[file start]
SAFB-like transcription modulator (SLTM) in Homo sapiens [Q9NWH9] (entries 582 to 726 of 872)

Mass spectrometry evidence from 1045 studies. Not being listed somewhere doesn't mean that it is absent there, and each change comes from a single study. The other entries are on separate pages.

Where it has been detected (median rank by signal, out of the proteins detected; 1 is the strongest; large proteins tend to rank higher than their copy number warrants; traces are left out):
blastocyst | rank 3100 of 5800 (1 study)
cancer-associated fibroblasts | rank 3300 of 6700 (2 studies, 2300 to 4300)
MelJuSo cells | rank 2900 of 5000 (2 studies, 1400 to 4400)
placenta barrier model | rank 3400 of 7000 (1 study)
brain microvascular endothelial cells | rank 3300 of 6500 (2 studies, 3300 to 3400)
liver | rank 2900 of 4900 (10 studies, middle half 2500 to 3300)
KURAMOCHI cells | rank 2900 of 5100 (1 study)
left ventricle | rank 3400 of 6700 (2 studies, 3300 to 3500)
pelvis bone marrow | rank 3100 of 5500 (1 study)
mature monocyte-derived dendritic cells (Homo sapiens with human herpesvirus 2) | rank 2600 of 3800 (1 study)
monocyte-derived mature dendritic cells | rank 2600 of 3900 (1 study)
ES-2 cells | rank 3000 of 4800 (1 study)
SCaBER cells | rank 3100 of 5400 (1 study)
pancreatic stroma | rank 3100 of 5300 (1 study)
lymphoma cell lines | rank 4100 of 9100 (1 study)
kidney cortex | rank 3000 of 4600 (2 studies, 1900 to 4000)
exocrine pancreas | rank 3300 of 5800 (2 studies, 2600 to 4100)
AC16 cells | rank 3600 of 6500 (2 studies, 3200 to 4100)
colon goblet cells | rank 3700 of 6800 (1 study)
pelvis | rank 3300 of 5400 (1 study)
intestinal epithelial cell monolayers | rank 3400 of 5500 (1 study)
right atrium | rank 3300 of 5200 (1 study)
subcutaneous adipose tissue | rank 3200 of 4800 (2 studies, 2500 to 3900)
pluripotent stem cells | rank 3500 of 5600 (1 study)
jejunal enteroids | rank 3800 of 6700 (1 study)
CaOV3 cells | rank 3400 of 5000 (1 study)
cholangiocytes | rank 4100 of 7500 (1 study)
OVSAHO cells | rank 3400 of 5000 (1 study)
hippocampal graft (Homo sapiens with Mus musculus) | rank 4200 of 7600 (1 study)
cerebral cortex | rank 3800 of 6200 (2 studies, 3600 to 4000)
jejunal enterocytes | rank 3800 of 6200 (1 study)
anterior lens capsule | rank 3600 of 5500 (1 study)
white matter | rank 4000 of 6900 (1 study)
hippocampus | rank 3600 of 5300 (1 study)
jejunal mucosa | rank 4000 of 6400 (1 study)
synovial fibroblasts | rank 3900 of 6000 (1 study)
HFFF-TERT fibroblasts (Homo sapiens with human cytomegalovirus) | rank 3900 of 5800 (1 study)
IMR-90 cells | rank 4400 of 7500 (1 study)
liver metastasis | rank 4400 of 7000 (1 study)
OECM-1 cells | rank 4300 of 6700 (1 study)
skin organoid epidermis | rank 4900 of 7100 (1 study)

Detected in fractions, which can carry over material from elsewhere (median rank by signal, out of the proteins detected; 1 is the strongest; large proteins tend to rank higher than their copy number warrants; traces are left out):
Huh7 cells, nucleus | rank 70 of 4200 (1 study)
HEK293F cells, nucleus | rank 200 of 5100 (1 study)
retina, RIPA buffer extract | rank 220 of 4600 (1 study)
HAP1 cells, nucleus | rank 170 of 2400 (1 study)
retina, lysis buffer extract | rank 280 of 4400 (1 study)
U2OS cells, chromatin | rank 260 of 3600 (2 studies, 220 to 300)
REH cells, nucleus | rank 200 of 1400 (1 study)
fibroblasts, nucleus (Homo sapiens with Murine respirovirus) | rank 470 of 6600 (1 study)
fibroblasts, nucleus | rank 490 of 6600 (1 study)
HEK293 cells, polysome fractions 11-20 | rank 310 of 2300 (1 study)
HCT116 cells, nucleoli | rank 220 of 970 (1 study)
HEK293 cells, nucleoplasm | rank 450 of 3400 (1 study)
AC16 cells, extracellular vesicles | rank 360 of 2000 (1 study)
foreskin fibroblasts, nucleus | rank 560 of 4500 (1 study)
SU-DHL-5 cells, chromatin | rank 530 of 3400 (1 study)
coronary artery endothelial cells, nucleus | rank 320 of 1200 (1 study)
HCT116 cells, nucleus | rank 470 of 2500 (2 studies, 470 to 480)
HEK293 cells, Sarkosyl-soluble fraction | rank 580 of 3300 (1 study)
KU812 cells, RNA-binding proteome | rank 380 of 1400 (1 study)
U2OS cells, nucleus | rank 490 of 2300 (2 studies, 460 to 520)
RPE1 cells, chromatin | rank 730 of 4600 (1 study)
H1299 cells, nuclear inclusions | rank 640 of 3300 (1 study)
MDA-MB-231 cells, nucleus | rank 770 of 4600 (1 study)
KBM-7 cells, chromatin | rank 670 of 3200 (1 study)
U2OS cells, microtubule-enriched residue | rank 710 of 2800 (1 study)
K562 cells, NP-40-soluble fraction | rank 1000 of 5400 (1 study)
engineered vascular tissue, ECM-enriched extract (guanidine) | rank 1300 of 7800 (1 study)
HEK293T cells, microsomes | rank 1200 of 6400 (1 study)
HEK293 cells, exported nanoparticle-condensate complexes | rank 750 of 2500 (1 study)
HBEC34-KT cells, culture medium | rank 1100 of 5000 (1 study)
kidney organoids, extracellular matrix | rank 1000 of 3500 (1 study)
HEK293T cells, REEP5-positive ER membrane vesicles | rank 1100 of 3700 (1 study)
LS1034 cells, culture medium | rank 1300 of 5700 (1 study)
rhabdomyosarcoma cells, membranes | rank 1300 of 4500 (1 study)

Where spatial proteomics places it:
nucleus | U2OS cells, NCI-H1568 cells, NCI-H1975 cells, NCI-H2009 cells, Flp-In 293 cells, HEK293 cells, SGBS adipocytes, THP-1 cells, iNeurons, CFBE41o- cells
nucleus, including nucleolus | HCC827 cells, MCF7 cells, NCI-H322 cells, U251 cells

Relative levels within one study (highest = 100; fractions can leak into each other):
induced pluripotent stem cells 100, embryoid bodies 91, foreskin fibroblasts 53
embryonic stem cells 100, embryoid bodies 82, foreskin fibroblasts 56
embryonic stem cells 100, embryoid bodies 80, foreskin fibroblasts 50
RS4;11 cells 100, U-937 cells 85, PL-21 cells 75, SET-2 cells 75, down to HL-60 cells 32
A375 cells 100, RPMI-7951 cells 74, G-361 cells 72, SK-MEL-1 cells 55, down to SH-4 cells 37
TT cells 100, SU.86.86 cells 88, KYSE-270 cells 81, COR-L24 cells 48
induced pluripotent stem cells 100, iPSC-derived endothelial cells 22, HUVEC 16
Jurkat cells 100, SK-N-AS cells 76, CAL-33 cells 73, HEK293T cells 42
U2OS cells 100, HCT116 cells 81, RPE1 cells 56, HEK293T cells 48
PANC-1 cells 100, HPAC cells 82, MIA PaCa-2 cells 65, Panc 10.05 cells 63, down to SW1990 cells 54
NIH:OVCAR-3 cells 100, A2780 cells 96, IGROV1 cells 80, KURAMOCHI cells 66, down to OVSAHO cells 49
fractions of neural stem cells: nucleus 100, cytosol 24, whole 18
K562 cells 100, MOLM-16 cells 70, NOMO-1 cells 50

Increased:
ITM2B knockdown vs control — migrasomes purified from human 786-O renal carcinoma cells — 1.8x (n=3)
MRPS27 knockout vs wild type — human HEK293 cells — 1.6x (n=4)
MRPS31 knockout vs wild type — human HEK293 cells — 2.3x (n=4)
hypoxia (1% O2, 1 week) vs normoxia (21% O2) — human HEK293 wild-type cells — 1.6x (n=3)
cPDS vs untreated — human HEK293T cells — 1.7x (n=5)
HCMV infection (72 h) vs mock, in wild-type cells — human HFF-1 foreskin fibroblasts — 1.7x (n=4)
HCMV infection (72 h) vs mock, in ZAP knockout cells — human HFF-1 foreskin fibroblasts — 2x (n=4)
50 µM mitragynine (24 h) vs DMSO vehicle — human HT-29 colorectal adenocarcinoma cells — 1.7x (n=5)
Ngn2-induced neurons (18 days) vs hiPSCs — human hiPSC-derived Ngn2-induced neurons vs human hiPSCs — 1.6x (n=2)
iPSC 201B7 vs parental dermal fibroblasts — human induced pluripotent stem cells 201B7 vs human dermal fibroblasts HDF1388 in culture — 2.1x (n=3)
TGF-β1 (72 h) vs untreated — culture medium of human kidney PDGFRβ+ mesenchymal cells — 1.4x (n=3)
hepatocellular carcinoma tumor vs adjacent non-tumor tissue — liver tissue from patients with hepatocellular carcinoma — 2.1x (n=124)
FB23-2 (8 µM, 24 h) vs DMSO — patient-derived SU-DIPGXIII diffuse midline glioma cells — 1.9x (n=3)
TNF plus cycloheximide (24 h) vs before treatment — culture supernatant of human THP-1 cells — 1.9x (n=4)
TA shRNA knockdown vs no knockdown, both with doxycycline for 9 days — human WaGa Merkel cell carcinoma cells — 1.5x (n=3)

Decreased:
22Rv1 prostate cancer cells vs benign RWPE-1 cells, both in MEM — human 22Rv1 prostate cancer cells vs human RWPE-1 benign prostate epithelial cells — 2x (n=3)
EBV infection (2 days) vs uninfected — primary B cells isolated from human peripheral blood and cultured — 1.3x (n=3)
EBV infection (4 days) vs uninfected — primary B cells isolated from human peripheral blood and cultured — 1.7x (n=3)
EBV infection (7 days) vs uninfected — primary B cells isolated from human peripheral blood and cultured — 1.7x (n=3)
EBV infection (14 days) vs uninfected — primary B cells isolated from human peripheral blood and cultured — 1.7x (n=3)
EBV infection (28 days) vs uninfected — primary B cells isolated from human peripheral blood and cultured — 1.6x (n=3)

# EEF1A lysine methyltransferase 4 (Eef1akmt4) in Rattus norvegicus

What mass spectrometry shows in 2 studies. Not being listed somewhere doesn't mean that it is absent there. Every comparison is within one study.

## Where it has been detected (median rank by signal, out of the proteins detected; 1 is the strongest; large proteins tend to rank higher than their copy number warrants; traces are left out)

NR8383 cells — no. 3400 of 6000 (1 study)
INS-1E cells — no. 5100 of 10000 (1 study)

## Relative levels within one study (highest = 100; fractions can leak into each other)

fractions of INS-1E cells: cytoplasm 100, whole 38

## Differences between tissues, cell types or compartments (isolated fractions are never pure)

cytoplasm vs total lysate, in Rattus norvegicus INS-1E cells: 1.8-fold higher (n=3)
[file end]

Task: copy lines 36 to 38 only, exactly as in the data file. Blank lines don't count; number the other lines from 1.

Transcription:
white matter | rank 4000 of 6900 (1 study)
hippocampus | rank 3600 of 5300 (1 study)
jejunal mucosa | rank 4000 of 6400 (1 study)